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Categories: Click on the topic(s) below to read about valuable "First Time Cruisers" information!
Before even shopping for that perfect cruise, it will be helpful to dispel any myths or misconceptions you have about cruising. Travelers new to cruising have used many excuses as to why they have never cruised before. They are often based on these misconceptions.
Most cruise ships are so big and stabilized that you don't even know you are moving. This is especially true in the calm waters of the Caribbean and Alaska's Inside Passage. The latest technology helps them navigate and outrun hurricanes and other bad weather.
If you do happen to pass through some rough water, any queasiness can usually be relieved by over the counter medication such as Dramamine or Bonine. The purser's deck on most ships can provide an emergency ration. If you are prone to motion sickness, ask your doctor about the Transderm patch that is available by prescription. Acupressure wristbands strapped on before you embark or ginger caplets may be an alternative to drugs.
If you are still nervous about getting seasick, try picking the larger ships. Ships weighing over 50,000 tons provide more stability than the smaller ones. Even better than those are the ships that are over 100,000 tons. For example, the Carnival Conquest or the Royal Caribbean's Voyager of the Seas or Explorer of the Seas are in this class of ship. The first few days at sea, eat very light. It is important to remember to eat something light the minute you feel queasy.
Above all, it is important to know that even if you do get seasick, it will more than likely be just for a short time. Your body will acclimate to the steady moving of the ship and you will be eating as much of that delicious and rich food as you want.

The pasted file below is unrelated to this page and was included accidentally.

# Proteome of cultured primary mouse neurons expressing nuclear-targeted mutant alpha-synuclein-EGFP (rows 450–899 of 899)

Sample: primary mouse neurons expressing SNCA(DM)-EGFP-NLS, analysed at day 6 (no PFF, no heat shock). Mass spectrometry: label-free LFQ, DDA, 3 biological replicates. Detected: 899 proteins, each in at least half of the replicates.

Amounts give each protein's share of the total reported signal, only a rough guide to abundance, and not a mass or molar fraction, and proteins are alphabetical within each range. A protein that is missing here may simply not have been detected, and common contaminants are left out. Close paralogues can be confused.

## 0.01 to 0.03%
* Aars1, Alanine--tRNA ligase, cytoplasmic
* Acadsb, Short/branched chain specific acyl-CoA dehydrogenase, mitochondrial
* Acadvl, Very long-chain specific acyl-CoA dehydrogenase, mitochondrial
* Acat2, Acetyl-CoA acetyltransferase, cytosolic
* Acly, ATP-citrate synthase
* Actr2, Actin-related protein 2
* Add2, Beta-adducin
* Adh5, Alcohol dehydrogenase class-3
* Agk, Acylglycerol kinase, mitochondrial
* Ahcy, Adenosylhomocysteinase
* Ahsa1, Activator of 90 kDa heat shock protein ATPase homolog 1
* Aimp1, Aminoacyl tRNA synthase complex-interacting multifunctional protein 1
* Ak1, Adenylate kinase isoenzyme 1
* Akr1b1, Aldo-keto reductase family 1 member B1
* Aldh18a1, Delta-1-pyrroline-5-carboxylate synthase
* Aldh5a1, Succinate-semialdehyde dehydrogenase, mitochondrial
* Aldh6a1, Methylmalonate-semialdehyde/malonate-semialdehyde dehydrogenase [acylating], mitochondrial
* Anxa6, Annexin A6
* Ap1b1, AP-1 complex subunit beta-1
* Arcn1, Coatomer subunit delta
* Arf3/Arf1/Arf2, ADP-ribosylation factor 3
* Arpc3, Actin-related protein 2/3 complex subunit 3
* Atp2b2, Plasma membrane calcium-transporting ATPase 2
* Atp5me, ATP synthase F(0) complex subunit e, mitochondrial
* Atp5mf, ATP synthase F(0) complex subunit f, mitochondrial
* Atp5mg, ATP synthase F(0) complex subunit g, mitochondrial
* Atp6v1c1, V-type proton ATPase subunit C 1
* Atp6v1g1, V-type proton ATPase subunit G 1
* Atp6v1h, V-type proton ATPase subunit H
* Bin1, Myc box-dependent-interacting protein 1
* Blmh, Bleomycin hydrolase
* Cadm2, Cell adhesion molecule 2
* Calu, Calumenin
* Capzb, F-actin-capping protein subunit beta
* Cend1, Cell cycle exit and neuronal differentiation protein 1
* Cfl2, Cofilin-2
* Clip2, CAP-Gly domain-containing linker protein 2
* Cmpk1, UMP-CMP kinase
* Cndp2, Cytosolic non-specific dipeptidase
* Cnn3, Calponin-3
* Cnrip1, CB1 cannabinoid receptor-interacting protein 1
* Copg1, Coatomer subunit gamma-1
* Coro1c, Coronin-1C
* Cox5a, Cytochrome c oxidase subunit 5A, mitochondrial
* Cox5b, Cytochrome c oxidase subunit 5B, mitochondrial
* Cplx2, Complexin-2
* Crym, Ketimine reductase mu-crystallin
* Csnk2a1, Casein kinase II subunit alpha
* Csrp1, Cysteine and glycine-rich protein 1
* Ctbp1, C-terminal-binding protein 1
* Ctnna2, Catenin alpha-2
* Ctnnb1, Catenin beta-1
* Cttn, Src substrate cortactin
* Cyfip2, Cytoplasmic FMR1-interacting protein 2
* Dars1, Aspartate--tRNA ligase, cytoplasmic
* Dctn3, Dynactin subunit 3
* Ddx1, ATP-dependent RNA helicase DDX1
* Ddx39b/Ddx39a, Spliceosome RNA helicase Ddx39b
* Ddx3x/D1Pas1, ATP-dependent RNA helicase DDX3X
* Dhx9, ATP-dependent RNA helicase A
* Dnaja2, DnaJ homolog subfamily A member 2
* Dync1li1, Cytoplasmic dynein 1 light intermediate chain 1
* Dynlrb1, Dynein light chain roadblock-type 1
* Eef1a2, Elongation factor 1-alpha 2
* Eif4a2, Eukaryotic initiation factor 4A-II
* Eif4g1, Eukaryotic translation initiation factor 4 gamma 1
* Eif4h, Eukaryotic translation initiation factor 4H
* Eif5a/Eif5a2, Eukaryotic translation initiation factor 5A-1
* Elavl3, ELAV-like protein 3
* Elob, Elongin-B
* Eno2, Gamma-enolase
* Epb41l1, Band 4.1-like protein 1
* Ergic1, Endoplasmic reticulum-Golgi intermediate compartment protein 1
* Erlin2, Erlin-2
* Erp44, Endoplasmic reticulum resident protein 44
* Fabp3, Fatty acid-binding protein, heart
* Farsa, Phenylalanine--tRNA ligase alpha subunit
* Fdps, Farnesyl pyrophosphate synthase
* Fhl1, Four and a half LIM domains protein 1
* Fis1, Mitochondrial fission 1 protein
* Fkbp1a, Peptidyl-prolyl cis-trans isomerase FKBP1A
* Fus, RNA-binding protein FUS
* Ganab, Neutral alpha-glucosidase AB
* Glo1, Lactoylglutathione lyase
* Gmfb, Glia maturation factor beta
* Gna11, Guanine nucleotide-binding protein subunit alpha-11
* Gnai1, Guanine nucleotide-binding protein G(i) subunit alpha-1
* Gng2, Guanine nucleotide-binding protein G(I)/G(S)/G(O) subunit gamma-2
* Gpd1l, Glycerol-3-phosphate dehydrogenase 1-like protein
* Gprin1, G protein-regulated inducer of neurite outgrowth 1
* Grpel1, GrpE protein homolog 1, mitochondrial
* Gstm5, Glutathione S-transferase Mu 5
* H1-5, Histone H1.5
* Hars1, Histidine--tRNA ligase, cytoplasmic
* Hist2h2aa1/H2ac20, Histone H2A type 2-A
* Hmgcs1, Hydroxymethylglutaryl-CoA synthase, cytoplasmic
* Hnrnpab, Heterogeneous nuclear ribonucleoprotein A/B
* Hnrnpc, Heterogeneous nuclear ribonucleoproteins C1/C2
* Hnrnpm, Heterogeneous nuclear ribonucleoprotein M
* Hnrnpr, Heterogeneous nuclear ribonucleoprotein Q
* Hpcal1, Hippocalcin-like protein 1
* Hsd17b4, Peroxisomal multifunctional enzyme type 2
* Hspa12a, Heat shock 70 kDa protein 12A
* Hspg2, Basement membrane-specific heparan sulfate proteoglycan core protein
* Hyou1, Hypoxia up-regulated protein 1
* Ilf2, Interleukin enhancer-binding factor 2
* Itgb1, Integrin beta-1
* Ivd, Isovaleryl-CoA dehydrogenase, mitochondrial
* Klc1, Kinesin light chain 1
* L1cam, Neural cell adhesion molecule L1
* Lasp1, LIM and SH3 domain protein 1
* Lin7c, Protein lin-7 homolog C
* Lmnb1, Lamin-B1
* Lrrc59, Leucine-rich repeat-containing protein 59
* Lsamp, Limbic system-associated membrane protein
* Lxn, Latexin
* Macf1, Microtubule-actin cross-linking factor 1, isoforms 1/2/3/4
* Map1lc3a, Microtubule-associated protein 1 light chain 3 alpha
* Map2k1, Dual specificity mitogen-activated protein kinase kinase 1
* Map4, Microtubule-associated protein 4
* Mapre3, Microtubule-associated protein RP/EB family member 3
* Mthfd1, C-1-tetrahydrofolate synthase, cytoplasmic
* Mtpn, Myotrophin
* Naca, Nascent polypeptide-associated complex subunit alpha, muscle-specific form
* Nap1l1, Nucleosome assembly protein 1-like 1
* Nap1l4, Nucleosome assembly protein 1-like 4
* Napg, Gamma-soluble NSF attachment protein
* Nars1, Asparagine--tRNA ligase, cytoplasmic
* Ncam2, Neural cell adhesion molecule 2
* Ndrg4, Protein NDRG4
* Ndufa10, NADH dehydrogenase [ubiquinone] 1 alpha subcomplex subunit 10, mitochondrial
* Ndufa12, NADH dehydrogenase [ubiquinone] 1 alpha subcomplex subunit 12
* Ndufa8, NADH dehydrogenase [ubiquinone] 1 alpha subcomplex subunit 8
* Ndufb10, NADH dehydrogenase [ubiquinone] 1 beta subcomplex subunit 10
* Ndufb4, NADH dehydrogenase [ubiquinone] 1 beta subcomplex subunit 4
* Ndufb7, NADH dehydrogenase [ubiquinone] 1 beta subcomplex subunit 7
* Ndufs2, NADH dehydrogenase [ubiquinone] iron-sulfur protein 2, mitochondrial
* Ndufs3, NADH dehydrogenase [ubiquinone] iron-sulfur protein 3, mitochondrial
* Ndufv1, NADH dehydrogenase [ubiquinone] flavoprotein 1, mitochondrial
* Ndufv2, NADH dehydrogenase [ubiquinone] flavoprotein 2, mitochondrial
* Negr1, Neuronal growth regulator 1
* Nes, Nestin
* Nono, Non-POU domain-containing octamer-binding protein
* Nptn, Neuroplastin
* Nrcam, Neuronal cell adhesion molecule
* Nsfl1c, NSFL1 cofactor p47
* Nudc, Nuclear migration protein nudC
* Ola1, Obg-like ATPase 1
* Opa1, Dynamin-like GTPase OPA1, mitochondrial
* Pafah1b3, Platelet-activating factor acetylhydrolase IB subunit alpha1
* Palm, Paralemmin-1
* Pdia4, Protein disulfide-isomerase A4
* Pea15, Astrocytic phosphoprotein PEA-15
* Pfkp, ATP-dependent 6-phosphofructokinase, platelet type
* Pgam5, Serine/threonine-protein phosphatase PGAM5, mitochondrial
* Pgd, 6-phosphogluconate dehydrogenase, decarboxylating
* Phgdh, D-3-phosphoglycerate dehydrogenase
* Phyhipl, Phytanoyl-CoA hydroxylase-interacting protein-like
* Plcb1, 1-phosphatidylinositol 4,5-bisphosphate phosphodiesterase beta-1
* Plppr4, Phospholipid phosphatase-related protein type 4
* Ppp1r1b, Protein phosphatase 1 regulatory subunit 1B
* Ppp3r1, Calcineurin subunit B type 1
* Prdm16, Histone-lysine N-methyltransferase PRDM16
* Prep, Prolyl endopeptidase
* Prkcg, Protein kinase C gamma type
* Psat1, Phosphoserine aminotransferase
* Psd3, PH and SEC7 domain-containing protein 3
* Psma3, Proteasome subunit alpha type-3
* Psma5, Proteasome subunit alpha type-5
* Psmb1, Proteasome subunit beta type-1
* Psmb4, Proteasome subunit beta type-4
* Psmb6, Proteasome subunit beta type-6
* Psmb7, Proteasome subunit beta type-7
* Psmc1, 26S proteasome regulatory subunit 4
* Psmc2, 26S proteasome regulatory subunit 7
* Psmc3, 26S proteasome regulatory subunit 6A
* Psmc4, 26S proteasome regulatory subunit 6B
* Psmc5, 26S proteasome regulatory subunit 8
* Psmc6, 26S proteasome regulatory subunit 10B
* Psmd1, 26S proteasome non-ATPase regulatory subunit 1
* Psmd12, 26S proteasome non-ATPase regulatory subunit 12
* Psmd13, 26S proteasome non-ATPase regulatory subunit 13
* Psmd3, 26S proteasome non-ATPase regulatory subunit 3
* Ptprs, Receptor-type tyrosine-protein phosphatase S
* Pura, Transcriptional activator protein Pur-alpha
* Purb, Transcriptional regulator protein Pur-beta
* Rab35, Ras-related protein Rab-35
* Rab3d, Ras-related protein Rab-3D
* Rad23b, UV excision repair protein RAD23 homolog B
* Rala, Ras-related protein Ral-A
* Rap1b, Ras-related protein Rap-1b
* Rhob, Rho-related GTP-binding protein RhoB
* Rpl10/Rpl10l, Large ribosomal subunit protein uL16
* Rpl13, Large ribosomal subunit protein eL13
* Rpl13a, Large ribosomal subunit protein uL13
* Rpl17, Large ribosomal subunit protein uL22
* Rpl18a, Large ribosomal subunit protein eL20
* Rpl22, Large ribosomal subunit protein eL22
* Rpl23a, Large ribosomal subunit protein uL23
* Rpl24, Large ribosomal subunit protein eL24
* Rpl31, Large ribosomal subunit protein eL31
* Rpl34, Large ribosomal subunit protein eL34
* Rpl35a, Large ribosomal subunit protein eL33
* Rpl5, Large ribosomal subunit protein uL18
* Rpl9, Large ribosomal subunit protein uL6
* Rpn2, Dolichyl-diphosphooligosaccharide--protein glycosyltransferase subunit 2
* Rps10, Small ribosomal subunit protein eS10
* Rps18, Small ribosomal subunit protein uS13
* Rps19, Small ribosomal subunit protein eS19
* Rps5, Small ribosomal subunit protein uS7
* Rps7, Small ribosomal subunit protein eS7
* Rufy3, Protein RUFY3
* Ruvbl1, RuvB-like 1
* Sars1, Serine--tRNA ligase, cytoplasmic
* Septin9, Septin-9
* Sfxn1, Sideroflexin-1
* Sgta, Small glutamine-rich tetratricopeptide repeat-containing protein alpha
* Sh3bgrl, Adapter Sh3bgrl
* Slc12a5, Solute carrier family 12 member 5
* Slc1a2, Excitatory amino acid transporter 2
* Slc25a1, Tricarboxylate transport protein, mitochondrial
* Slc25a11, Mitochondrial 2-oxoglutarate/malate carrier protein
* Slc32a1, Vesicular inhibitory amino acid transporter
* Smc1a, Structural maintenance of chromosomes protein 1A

Misconception #2: Isn't a cruise expensive?
Cruising is more affordable than ever, but it is hard to understand that when at the first glance of the price. It is important to remember that your cruise fare includes accommodations, as much food as you can eat, and some activities. Activities included are the children's programs, nighttime entertainment, and most activities held on the ship throughout the cruise.
Some cruise lines will package in reduced rate airfare and transfers. When you add all of that up, it could be cheaper than a land based vacation.
You will still have to watch out for additional costs that could add up during your cruise. This could be anything from alcohol and shore excursions to souvenirs. Each cruise line varies in what is included in the original costs so be sure to check before you indulge in that tenth soda for the day!
Misconception #3: The Ten-Pound Cruise
Everyone knows the rumors about gaining weight on a cruise. It is said that you can measure the cruise by how much weight you gain. For anyone who is watching their weight, be assured that the cruise lines have a menu for you. Low-fat, low-carb, trans-fat free… it is generally all available. If you are still concerned, head up to the gym to work out or jog around deck. Forget the elevators that always take too long anyways, and head up the stairs. There are also several aerobic activities to do in port like hiking.
It is important to note that even though it may seem like a ton of food, the portions are generally healthier and smaller than what you would receive in a typical American restaurant. So don't worry about indulging in that decadent chocolate soufflé... chances are you'll burn the calories before dessert the next night!
Misconception #4: I'll be Bored!
No matter what entertains you, you will find something to do on today's cruise ships. There is always something going on especially when the ship is at sea. Head to the deck with a good book and soak in the sunshine. Take a dip in the pool. Indulge in a massage at the spa. Shop for souvenirs in the duty-free shops. Listen to guest speakers or attend a wine lecture. Try your luck at the casino or a round of bingo. Watch a movie. Learn the art of the cute towel animals. Play a game of basketball or visit the gym. The list goes on and on and that is just during the day.
At night, the ship comes alive with extravagant dinners, Las Vegas style shows, comedians, night clubs, and piano bars. There are so many activities on the ship; it may be difficult to get to everything that you could possibly want to do!
Remember that you won't be on the ship all of the time. The ship will stop at enticing ports where there are numerous activities to choose from whether you decide to explore on your own or purchase a shore excursion.